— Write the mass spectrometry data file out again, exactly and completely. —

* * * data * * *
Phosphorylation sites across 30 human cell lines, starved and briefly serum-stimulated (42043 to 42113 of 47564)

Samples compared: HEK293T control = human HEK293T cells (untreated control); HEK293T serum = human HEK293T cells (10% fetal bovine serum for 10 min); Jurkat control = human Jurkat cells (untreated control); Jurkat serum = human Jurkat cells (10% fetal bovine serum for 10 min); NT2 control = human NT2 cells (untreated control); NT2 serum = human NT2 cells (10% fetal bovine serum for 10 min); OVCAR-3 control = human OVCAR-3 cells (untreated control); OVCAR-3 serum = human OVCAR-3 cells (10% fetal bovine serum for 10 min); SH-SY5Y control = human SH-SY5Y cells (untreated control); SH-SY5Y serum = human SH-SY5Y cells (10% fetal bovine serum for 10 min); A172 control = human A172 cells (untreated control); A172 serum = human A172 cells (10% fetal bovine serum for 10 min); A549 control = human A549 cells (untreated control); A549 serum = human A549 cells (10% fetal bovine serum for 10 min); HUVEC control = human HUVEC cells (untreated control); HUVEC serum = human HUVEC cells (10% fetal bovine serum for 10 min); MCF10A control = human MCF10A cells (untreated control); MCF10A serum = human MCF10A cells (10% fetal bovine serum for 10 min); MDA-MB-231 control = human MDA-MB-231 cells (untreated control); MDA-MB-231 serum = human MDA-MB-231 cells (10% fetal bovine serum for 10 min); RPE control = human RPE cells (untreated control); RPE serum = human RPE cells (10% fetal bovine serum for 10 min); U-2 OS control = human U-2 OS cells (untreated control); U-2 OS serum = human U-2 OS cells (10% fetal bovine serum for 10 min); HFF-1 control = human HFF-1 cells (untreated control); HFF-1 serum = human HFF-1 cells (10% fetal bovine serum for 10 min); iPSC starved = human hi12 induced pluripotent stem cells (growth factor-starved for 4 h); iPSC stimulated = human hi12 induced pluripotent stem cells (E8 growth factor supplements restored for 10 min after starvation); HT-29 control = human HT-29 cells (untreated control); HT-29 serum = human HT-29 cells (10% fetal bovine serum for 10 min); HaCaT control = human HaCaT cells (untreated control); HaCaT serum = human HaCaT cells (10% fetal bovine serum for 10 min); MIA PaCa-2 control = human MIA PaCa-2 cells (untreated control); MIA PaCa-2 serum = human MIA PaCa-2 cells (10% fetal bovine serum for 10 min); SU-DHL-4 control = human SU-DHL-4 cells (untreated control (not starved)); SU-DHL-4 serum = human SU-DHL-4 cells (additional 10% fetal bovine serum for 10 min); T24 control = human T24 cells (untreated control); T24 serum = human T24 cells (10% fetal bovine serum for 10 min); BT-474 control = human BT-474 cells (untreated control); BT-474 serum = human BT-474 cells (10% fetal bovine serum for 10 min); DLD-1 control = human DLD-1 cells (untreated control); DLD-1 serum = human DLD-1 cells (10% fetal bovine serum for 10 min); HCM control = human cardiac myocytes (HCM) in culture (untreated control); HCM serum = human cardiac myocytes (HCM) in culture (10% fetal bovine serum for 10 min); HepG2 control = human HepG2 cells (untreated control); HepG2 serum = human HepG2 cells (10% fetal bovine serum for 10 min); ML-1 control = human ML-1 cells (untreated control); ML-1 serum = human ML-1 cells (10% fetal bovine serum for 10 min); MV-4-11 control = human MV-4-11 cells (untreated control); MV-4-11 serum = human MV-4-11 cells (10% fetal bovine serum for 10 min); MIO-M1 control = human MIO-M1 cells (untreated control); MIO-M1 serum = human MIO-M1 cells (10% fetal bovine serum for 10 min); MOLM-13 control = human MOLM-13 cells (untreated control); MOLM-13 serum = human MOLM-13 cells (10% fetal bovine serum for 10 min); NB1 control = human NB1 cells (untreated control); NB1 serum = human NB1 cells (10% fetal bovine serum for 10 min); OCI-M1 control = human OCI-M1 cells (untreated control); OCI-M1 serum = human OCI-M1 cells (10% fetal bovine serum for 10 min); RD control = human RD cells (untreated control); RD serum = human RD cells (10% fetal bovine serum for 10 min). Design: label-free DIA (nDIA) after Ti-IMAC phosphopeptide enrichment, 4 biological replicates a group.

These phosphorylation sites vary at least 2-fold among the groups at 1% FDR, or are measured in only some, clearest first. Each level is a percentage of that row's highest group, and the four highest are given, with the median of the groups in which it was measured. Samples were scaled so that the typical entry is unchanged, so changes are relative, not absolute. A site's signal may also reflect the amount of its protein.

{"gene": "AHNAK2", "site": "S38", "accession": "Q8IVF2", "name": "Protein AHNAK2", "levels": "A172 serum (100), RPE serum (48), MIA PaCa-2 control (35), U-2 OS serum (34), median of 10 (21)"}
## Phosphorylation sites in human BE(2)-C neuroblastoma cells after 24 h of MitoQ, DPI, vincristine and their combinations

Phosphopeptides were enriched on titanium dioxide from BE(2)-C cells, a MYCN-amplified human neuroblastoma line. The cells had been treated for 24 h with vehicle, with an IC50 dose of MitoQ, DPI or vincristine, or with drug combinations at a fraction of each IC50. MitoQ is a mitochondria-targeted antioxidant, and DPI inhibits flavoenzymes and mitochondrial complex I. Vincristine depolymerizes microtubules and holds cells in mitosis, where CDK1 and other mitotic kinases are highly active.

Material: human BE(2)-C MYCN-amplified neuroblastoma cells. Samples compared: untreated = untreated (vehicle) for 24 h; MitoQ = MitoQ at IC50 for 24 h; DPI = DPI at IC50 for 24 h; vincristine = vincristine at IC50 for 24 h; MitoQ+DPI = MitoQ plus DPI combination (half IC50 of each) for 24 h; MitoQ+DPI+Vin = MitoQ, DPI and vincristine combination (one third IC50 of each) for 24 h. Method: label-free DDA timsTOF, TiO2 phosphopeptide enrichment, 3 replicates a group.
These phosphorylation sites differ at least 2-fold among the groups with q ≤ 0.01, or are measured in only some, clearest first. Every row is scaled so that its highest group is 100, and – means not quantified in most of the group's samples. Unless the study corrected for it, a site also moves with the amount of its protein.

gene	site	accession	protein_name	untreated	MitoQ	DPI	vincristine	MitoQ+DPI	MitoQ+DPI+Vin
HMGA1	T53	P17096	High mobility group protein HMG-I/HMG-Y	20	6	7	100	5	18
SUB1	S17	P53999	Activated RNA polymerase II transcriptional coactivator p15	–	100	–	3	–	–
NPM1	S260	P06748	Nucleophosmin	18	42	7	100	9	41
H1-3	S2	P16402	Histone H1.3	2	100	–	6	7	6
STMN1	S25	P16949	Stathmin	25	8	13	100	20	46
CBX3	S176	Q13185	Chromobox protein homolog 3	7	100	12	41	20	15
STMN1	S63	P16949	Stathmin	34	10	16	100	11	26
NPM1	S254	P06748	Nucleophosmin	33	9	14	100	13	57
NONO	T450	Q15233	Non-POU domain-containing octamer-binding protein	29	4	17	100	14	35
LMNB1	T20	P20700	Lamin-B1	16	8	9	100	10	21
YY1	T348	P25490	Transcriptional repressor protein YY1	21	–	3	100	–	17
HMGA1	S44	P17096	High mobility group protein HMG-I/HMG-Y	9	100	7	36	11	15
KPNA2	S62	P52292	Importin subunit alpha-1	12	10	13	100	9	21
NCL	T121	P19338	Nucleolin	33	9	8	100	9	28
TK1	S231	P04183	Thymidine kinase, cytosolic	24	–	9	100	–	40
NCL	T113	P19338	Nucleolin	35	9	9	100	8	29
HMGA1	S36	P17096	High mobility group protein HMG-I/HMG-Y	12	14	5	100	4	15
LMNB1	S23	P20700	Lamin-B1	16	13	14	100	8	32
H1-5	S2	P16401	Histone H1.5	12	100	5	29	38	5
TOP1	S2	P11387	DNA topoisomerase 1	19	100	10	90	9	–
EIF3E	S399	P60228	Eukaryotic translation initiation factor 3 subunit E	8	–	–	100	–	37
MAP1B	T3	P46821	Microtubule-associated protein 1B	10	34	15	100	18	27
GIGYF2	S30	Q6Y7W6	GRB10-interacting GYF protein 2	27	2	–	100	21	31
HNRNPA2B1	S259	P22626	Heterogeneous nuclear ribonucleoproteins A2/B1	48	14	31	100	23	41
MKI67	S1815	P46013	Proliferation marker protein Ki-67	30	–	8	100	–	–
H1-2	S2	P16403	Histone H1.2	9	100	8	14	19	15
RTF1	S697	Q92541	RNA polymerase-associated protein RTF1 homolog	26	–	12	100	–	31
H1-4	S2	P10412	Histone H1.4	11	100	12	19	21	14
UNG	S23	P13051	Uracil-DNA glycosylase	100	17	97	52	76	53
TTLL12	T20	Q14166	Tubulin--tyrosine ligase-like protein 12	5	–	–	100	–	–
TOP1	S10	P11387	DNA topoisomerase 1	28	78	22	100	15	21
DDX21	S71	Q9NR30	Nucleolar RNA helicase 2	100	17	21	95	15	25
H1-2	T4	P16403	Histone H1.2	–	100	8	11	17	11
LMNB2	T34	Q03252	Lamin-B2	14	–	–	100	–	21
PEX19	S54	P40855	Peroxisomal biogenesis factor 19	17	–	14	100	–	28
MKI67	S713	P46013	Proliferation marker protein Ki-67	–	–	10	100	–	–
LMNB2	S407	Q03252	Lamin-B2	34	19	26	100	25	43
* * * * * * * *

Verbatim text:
Phosphorylation sites across 30 human cell lines, starved and briefly serum-stimulated (42043 to 42113 of 47564)

Samples compared: HEK293T control = human HEK293T cells (untreated control); HEK293T serum = human HEK293T cells (10% fetal bovine serum for 10 min); Jurkat control = human Jurkat cells (untreated control); Jurkat serum = human Jurkat cells (10% fetal bovine serum for 10 min); NT2 control = human NT2 cells (untreated control); NT2 serum = human NT2 cells (10% fetal bovine serum for 10 min); OVCAR-3 control = human OVCAR-3 cells (untreated control); OVCAR-3 serum = human OVCAR-3 cells (10% fetal bovine serum for 10 min); SH-SY5Y control = human SH-SY5Y cells (untreated control); SH-SY5Y serum = human SH-SY5Y cells (10% fetal bovine serum for 10 min); A172 control = human A172 cells (untreated control); A172 serum = human A172 cells (10% fetal bovine serum for 10 min); A549 control = human A549 cells (untreated control); A549 serum = human A549 cells (10% fetal bovine serum for 10 min); HUVEC control = human HUVEC cells (untreated control); HUVEC serum = human HUVEC cells (10% fetal bovine serum for 10 min); MCF10A control = human MCF10A cells (untreated control); MCF10A serum = human MCF10A cells (10% fetal bovine serum for 10 min); MDA-MB-231 control = human MDA-MB-231 cells (untreated control); MDA-MB-231 serum = human MDA-MB-231 cells (10% fetal bovine serum for 10 min); RPE control = human RPE cells (untreated control); RPE serum = human RPE cells (10% fetal bovine serum for 10 min); U-2 OS control = human U-2 OS cells (untreated control); U-2 OS serum = human U-2 OS cells (10% fetal bovine serum for 10 min); HFF-1 control = human HFF-1 cells (untreated control); HFF-1 serum = human HFF-1 cells (10% fetal bovine serum for 10 min); iPSC starved = human hi12 induced pluripotent stem cells (growth factor-starved for 4 h); iPSC stimulated = human hi12 induced pluripotent stem cells (E8 growth factor supplements restored for 10 min after starvation); HT-29 control = human HT-29 cells (untreated control); HT-29 serum = human HT-29 cells (10% fetal bovine serum for 10 min); HaCaT control = human HaCaT cells (untreated control); HaCaT serum = human HaCaT cells (10% fetal bovine serum for 10 min); MIA PaCa-2 control = human MIA PaCa-2 cells (untreated control); MIA PaCa-2 serum = human MIA PaCa-2 cells (10% fetal bovine serum for 10 min); SU-DHL-4 control = human SU-DHL-4 cells (untreated control (not starved)); SU-DHL-4 serum = human SU-DHL-4 cells (additional 10% fetal bovine serum for 10 min); T24 control = human T24 cells (untreated control); T24 serum = human T24 cells (10% fetal bovine serum for 10 min); BT-474 control = human BT-474 cells (untreated control); BT-474 serum = human BT-474 cells (10% fetal bovine serum for 10 min); DLD-1 control = human DLD-1 cells (untreated control); DLD-1 serum = human DLD-1 cells (10% fetal bovine serum for 10 min); HCM control = human cardiac myocytes (HCM) in culture (untreated control); HCM serum = human cardiac myocytes (HCM) in culture (10% fetal bovine serum for 10 min); HepG2 control = human HepG2 cells (untreated control); HepG2 serum = human HepG2 cells (10% fetal bovine serum for 10 min); ML-1 control = human ML-1 cells (untreated control); ML-1 serum = human ML-1 cells (10% fetal bovine serum for 10 min); MV-4-11 control = human MV-4-11 cells (untreated control); MV-4-11 serum = human MV-4-11 cells (10% fetal bovine serum for 10 min); MIO-M1 control = human MIO-M1 cells (untreated control); MIO-M1 serum = human MIO-M1 cells (10% fetal bovine serum for 10 min); MOLM-13 control = human MOLM-13 cells (untreated control); MOLM-13 serum = human MOLM-13 cells (10% fetal bovine serum for 10 min); NB1 control = human NB1 cells (untreated control); NB1 serum = human NB1 cells (10% fetal bovine serum for 10 min); OCI-M1 control = human OCI-M1 cells (untreated control); OCI-M1 serum = human OCI-M1 cells (10% fetal bovine serum for 10 min); RD control = human RD cells (untreated control); RD serum = human RD cells (10% fetal bovine serum for 10 min). Design: label-free DIA (nDIA) after Ti-IMAC phosphopeptide enrichment, 4 biological replicates a group.

These phosphorylation sites vary at least 2-fold among the groups at 1% FDR, or are measured in only some, clearest first. Each level is a percentage of that row's highest group, and the four highest are given, with the median of the groups in which it was measured. Samples were scaled so that the typical entry is unchanged, so changes are relative, not absolute. A site's signal may also reflect the amount of its protein.

{"gene": "AHNAK2", "site": "S38", "accession": "Q8IVF2", "name": "Protein AHNAK2", "levels": "A172 serum (100), RPE serum (48), MIA PaCa-2 control (35), U-2 OS serum (34), median of 10 (21)"}
## Phosphorylation sites in human BE(2)-C neuroblastoma cells after 24 h of MitoQ, DPI, vincristine and their combinations

Phosphopeptides were enriched on titanium dioxide from BE(2)-C cells, a MYCN-amplified human neuroblastoma line. The cells had been treated for 24 h with vehicle, with an IC50 dose of MitoQ, DPI or vincristine, or with drug combinations at a fraction of each IC50. MitoQ is a mitochondria-targeted antioxidant, and DPI inhibits flavoenzymes and mitochondrial complex I. Vincristine depolymerizes microtubules and holds cells in mitosis, where CDK1 and other mitotic kinases are highly active.

Material: human BE(2)-C MYCN-amplified neuroblastoma cells. Samples compared: untreated = untreated (vehicle) for 24 h; MitoQ = MitoQ at IC50 for 24 h; DPI = DPI at IC50 for 24 h; vincristine = vincristine at IC50 for 24 h; MitoQ+DPI = MitoQ plus DPI combination (half IC50 of each) for 24 h; MitoQ+DPI+Vin = MitoQ, DPI and vincristine combination (one third IC50 of each) for 24 h. Method: label-free DDA timsTOF, TiO2 phosphopeptide enrichment, 3 replicates a group.
These phosphorylation sites differ at least 2-fold among the groups with q ≤ 0.01, or are measured in only some, clearest first. Every row is scaled so that its highest group is 100, and – means not quantified in most of the group's samples. Unless the study corrected for it, a site also moves with the amount of its protein.

gene	site	accession	protein_name	untreated	MitoQ	DPI	vincristine	MitoQ+DPI	MitoQ+DPI+Vin
HMGA1	T53	P17096	High mobility group protein HMG-I/HMG-Y	20	6	7	100	5	18
SUB1	S17	P53999	Activated RNA polymerase II transcriptional coactivator p15	–	100	–	3	–	–
NPM1	S260	P06748	Nucleophosmin	18	42	7	100	9	41
H1-3	S2	P16402	Histone H1.3	2	100	–	6	7	6
STMN1	S25	P16949	Stathmin	25	8	13	100	20	46
CBX3	S176	Q13185	Chromobox protein homolog 3	7	100	12	41	20	15
STMN1	S63	P16949	Stathmin	34	10	16	100	11	26
NPM1	S254	P06748	Nucleophosmin	33	9	14	100	13	57
NONO	T450	Q15233	Non-POU domain-containing octamer-binding protein	29	4	17	100	14	35
LMNB1	T20	P20700	Lamin-B1	16	8	9	100	10	21
YY1	T348	P25490	Transcriptional repressor protein YY1	21	–	3	100	–	17
HMGA1	S44	P17096	High mobility group protein HMG-I/HMG-Y	9	100	7	36	11	15
KPNA2	S62	P52292	Importin subunit alpha-1	12	10	13	100	9	21
NCL	T121	P19338	Nucleolin	33	9	8	100	9	28
TK1	S231	P04183	Thymidine kinase, cytosolic	24	–	9	100	–	40
NCL	T113	P19338	Nucleolin	35	9	9	100	8	29
HMGA1	S36	P17096	High mobility group protein HMG-I/HMG-Y	12	14	5	100	4	15
LMNB1	S23	P20700	Lamin-B1	16	13	14	100	8	32
H1-5	S2	P16401	Histone H1.5	12	100	5	29	38	5
TOP1	S2	P11387	DNA topoisomerase 1	19	100	10	90	9	–
EIF3E	S399	P60228	Eukaryotic translation initiation factor 3 subunit E	8	–	–	100	–	37
MAP1B	T3	P46821	Microtubule-associated protein 1B	10	34	15	100	18	27
GIGYF2	S30	Q6Y7W6	GRB10-interacting GYF protein 2	27	2	–	100	21	31
HNRNPA2B1	S259	P22626	Heterogeneous nuclear ribonucleoproteins A2/B1	48	14	31	100	23	41
MKI67	S1815	P46013	Proliferation marker protein Ki-67	30	–	8	100	–	–
H1-2	S2	P16403	Histone H1.2	9	100	8	14	19	15
RTF1	S697	Q92541	RNA polymerase-associated protein RTF1 homolog	26	–	12	100	–	31
H1-4	S2	P10412	Histone H1.4	11	100	12	19	21	14
UNG	S23	P13051	Uracil-DNA glycosylase	100	17	97	52	76	53
TTLL12	T20	Q14166	Tubulin--tyrosine ligase-like protein 12	5	–	–	100	–	–
TOP1	S10	P11387	DNA topoisomerase 1	28	78	22	100	15	21
DDX21	S71	Q9NR30	Nucleolar RNA helicase 2	100	17	21	95	15	25
H1-2	T4	P16403	Histone H1.2	–	100	8	11	17	11
LMNB2	T34	Q03252	Lamin-B2	14	–	–	100	–	21
PEX19	S54	P40855	Peroxisomal biogenesis factor 19	17	–	14	100	–	28
MKI67	S713	P46013	Proliferation marker protein Ki-67	–	–	10	100	–	–
LMNB2	S407	Q03252	Lamin-B2	34	19	26	100	25	43